Pope-Toledo (Pope Motor Car Company)
The Pope Motor Car Company was an American automaker, which was 1903-1909 based in Toledo (Ohio) . She produced automobiles under the name Pope-Toledo .
Predecessor company was the International Motor Car Company , also from Toledo in Ohio. ABC and the Pope Manufacturing Company were the nucleus of the first US automaker that Colonel Albert A. Pope built around the turn of the century. In this group, the vehicle manufacturers controlled by the group were merged in 1903. The result was the International Motor Car Company, the Pope Motor Car Company .
The Pope Toledo was built until the collapse of the group in 1909. In 1909, the company was acquired by Richard D. Apperson of the American National Bank in Lynchburg, Virginia . After an attempt to revive the prestigious brand she disappeared shortly afterwards from the market. The equipment was sold to the Overland Motor Company , which in turn owned John North Willysand later came to General Motors .
The 1909 XXII 50hp touring car
Pope-Toledo was an upscale brand within the Pope Empire, which also included the electric and luxury car manufacturer Columbia , the car and motorcycle manufacturer Pope-Hartford or a Waverley Department called manufacturing plant in Indianapolis (Indiana) , where under the name Pope-Waverley built inexpensive electric vehicles.
The 1903 offered model was an open two-seater with four wheels and front engine. It was powered by a series end-cylinder engine with 2983 cc, which - unusual for the time - had a removable cylinder head. The engine power was transmitted via a three-speed gearbox and one chain to both rear wheels. The car had a mainly wooden frame, which was combined with a steel subframe that carried the main mechanical components. The wheelbase was 2261 mm and the track 1422 mm.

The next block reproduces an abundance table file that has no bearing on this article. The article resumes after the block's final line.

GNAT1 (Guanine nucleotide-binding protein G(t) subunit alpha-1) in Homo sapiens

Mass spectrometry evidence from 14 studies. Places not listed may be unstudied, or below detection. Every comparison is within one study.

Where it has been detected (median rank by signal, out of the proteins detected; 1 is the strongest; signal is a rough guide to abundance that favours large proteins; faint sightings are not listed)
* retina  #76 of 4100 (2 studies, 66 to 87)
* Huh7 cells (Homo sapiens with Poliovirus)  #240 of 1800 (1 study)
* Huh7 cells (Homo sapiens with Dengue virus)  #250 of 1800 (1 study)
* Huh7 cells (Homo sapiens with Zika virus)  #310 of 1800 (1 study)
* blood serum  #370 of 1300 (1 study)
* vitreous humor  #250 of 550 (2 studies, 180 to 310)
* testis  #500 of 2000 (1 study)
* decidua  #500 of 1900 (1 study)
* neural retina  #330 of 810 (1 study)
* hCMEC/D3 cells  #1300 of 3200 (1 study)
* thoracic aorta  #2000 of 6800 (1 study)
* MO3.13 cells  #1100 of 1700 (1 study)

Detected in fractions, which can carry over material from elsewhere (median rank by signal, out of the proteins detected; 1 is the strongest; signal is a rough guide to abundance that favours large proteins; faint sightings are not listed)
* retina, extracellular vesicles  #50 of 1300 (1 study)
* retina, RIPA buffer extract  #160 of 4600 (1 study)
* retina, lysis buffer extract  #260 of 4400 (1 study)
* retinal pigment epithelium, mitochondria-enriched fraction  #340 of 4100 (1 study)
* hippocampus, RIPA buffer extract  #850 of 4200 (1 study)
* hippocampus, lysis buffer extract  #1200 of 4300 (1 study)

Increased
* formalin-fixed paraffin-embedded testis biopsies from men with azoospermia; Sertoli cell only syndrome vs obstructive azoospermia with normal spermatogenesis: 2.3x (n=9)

The 1904 model was a larger touring car. He had a tonneau construction with rear entry, offered five people and cost US $ 3500 The front-mounted four-cylinder in-line engine developed 24 bhp (17.6 kW) and there was a three-speed helical gear. The trolley with a steel frame made of box sections weighed 1066 kg. The modern, rear-wheeled car had levers for ignition timing and gas in the steering wheel, then an innovation.
In 1907, there were also limousines and touring cars with seven seats.
Luxury Pope-Toledo limousine from last year of production
Automotive manufacturer of Toledo Ohio United States from 1903 to 1909.